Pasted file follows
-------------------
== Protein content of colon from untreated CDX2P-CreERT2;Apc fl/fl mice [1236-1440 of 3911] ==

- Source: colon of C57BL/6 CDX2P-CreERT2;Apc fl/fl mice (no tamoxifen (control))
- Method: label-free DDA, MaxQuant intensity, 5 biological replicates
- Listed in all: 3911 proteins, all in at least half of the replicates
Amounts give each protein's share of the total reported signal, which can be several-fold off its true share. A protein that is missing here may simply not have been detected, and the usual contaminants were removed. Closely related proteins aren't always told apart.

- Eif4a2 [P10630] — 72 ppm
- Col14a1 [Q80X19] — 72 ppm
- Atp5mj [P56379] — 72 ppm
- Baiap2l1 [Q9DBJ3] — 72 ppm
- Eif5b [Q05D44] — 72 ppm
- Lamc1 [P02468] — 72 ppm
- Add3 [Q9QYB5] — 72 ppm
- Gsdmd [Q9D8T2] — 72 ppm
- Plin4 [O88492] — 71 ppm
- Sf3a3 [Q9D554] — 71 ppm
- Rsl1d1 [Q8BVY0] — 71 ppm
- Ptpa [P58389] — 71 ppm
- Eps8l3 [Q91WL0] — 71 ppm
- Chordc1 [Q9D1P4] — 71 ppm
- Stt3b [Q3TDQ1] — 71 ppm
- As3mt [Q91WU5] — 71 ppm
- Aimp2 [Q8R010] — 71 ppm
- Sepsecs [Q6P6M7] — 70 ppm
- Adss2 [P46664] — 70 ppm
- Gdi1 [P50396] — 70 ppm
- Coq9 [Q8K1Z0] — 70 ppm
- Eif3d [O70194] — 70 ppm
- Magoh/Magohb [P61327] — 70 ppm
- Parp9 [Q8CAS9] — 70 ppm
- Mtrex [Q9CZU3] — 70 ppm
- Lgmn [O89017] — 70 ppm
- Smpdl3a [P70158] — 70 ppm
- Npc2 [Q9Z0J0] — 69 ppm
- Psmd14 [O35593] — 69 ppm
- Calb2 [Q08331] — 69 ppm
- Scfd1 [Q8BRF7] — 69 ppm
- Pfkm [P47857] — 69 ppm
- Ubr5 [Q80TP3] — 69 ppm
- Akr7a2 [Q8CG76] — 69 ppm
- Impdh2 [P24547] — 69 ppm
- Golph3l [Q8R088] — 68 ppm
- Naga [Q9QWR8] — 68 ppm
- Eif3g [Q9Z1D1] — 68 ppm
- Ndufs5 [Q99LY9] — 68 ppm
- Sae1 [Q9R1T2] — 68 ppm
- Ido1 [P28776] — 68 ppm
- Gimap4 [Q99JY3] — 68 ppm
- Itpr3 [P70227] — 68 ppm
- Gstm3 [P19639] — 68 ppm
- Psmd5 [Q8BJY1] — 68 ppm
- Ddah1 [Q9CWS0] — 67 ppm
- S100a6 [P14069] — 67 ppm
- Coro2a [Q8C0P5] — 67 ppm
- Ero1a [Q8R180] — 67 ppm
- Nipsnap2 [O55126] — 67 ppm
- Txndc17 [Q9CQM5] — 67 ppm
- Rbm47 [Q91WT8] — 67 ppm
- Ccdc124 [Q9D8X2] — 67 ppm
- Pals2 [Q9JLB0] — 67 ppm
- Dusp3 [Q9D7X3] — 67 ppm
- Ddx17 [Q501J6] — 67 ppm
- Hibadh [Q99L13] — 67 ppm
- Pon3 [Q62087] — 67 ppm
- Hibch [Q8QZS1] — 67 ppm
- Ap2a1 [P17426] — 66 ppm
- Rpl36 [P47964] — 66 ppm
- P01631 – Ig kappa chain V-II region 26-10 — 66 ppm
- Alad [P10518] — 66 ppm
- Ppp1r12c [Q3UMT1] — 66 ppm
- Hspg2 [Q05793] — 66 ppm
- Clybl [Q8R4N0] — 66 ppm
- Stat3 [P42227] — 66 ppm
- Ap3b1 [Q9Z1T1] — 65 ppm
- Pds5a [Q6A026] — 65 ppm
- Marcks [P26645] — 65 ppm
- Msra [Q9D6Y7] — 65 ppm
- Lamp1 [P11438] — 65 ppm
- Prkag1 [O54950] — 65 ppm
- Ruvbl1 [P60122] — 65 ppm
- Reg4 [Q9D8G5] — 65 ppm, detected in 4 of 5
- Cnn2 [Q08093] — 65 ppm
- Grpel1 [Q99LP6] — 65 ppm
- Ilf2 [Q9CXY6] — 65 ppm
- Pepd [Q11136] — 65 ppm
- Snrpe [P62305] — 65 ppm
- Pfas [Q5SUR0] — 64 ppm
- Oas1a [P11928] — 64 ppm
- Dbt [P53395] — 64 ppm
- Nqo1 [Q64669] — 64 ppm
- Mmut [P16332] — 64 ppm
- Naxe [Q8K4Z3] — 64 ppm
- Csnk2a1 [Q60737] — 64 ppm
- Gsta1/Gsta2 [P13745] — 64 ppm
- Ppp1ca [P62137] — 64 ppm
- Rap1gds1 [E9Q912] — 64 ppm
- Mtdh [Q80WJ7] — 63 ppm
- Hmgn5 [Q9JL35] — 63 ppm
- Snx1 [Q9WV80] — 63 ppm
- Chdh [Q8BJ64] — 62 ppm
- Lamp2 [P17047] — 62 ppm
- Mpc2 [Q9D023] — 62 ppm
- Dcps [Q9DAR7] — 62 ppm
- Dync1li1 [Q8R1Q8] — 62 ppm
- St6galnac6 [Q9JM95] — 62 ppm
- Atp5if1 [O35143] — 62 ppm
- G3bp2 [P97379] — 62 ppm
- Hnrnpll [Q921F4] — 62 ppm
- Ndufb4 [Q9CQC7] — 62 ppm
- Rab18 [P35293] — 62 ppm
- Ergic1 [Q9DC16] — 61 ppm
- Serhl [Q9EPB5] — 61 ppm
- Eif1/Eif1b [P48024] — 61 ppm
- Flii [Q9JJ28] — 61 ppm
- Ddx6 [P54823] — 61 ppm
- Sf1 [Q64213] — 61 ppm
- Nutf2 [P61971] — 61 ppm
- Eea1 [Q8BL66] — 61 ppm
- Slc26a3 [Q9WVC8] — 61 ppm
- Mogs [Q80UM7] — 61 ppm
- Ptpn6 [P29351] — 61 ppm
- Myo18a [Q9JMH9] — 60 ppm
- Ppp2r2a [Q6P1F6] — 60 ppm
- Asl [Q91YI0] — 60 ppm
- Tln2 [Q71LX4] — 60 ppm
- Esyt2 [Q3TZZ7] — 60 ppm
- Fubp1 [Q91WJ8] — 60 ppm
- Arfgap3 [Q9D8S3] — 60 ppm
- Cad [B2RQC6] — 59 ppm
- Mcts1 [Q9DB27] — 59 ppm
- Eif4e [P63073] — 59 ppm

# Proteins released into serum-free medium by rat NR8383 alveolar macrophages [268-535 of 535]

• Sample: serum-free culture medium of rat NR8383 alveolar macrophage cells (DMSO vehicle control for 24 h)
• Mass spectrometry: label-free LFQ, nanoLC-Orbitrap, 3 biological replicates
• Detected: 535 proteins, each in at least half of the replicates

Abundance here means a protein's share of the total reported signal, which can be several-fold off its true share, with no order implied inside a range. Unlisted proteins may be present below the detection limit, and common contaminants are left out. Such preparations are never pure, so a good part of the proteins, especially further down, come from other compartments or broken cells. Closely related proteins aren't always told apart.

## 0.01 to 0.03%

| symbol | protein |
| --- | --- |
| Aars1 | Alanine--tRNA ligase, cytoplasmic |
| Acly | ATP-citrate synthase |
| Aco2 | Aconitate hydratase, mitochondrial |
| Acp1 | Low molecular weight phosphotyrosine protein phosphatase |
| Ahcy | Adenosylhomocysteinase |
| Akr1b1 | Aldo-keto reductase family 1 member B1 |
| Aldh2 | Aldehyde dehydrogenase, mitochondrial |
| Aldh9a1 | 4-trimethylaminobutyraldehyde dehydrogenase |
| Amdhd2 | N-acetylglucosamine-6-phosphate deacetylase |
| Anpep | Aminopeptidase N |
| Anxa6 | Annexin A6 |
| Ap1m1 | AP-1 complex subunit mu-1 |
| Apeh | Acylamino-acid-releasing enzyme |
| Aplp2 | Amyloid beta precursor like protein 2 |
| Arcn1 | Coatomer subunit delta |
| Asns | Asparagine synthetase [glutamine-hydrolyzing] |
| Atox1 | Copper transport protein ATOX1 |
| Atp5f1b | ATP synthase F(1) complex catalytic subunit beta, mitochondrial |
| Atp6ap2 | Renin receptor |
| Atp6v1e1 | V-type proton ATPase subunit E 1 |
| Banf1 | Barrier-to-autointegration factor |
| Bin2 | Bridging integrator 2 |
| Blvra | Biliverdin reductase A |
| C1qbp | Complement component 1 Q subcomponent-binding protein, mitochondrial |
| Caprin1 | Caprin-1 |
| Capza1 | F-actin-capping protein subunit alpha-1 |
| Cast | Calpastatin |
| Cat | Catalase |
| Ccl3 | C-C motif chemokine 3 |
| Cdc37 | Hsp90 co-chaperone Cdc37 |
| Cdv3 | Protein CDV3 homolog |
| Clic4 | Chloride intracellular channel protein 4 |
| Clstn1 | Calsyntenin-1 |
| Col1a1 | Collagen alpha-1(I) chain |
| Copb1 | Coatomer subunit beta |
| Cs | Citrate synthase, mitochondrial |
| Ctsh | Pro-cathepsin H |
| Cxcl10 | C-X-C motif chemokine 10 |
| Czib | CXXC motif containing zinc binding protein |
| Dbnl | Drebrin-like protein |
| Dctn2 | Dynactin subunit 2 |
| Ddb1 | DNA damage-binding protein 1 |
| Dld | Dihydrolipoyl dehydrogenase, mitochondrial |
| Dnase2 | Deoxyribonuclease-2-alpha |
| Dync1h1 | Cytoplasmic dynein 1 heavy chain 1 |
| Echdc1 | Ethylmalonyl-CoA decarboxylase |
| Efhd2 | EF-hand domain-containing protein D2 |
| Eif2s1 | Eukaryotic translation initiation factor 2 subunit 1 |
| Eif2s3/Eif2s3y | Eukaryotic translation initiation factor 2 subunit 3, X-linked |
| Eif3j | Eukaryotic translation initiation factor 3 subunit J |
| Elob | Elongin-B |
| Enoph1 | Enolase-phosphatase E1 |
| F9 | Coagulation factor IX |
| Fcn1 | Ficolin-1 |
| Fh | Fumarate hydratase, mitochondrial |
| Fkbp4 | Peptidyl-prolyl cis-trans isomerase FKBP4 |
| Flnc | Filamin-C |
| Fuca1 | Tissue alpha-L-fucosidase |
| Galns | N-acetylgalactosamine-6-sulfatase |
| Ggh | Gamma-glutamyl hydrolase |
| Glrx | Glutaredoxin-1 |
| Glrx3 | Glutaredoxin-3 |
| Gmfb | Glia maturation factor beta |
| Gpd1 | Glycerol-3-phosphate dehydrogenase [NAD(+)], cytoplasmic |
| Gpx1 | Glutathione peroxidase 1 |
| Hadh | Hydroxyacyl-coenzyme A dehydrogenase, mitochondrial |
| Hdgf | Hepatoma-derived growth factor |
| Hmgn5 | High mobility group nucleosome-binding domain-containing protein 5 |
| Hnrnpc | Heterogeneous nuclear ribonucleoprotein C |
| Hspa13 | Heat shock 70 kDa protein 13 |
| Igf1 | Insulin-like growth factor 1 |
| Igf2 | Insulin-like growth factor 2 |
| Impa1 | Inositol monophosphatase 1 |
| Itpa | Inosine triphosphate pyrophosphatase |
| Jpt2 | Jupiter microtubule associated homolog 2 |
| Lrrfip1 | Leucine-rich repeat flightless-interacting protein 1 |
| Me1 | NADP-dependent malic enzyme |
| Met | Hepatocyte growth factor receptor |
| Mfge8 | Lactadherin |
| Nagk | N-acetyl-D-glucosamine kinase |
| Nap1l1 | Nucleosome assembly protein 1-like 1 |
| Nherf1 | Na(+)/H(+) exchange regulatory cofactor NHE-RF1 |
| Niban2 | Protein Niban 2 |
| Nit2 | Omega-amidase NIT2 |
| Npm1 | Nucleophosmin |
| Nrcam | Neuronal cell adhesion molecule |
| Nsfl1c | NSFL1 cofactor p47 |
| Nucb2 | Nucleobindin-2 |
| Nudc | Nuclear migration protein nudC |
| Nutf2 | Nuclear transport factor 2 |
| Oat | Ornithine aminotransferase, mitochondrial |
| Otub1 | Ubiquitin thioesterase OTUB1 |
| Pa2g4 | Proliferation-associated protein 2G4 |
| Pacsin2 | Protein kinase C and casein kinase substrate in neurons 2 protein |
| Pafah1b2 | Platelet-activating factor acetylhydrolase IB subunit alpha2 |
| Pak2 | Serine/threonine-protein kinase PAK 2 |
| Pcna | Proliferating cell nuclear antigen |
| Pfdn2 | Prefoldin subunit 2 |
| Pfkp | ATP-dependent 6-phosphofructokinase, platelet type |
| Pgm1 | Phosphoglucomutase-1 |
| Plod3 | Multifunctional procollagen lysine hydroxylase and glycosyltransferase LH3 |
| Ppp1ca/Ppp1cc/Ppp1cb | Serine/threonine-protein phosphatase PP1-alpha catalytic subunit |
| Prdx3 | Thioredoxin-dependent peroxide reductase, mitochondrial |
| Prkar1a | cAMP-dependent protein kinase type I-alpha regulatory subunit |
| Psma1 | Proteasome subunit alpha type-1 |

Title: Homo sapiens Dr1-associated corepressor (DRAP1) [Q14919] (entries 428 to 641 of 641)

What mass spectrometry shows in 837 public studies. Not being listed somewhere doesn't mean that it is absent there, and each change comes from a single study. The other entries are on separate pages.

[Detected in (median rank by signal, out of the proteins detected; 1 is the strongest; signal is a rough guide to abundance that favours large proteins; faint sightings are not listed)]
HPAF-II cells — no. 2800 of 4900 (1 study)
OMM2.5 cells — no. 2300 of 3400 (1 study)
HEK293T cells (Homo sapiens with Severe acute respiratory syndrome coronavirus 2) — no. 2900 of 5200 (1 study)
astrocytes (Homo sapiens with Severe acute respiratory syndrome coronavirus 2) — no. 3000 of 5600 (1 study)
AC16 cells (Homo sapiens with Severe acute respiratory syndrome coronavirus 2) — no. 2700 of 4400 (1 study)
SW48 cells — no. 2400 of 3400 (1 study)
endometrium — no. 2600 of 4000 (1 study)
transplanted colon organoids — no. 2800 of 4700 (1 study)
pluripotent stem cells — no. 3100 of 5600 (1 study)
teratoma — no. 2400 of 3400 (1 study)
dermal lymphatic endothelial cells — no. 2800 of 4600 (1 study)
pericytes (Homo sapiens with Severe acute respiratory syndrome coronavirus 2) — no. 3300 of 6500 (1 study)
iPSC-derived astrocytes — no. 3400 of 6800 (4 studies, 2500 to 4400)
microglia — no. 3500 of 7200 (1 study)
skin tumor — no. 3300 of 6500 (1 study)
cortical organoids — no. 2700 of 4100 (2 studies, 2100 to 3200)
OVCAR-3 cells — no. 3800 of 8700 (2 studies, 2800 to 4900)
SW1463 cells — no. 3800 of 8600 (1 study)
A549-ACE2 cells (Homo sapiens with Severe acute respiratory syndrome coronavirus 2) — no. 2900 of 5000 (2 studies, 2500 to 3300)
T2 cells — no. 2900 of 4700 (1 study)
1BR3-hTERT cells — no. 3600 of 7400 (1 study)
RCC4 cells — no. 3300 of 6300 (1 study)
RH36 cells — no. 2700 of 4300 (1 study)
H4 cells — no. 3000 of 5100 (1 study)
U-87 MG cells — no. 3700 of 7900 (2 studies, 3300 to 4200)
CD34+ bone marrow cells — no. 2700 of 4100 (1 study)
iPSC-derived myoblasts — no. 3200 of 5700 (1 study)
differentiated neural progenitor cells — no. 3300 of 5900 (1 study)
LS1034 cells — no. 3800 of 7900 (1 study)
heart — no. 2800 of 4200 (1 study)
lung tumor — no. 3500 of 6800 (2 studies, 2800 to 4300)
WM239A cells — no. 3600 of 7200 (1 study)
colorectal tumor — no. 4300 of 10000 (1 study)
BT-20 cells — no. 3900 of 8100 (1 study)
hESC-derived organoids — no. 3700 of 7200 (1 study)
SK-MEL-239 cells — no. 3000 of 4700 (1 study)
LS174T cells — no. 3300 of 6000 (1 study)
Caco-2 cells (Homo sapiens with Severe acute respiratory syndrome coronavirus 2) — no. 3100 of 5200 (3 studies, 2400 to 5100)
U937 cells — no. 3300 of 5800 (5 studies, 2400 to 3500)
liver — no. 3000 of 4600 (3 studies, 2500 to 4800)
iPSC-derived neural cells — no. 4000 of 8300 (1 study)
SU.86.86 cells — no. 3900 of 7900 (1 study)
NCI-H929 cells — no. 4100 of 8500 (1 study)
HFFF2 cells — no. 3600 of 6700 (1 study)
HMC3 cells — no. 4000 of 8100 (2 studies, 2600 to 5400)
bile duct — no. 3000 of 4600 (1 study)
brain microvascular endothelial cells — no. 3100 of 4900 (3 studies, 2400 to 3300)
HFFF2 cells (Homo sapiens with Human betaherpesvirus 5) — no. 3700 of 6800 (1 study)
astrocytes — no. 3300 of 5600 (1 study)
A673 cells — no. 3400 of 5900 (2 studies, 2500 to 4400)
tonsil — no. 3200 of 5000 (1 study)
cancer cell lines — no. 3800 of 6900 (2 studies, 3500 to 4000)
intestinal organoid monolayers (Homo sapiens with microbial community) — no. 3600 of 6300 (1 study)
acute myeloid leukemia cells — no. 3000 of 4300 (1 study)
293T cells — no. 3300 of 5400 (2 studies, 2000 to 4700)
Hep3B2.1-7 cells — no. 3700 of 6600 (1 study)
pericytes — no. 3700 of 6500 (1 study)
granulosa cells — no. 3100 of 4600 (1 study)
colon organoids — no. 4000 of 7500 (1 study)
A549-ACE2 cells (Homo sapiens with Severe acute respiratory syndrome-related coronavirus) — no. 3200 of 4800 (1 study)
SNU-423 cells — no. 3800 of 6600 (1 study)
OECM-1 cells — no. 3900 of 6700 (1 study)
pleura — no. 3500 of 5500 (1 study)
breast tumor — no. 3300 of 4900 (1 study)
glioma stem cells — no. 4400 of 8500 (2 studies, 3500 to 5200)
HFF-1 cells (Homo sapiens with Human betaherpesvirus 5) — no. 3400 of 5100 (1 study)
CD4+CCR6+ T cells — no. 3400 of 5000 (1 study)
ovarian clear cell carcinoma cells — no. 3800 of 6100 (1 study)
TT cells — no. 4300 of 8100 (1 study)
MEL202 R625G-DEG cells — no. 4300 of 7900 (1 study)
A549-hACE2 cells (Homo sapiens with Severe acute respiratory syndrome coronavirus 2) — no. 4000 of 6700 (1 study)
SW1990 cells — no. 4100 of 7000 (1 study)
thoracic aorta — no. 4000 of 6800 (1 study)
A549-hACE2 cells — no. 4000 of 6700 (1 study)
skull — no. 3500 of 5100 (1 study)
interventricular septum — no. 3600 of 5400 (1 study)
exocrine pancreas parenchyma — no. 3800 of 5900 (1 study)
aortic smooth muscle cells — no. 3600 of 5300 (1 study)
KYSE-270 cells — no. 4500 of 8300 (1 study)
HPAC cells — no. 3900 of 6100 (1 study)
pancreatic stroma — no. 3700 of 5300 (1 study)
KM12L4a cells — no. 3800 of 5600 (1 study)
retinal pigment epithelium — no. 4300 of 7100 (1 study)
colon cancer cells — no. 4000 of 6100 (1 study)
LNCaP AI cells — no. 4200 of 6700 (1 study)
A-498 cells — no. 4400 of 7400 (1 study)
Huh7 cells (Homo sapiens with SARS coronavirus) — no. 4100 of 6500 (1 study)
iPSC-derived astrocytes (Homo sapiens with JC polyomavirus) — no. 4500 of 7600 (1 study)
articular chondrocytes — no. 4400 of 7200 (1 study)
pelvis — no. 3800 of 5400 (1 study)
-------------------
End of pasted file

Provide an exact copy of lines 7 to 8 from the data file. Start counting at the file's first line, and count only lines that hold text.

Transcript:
- Col14a1 [Q80X19] — 72 ppm
- Atp5mj [P56379] — 72 ppm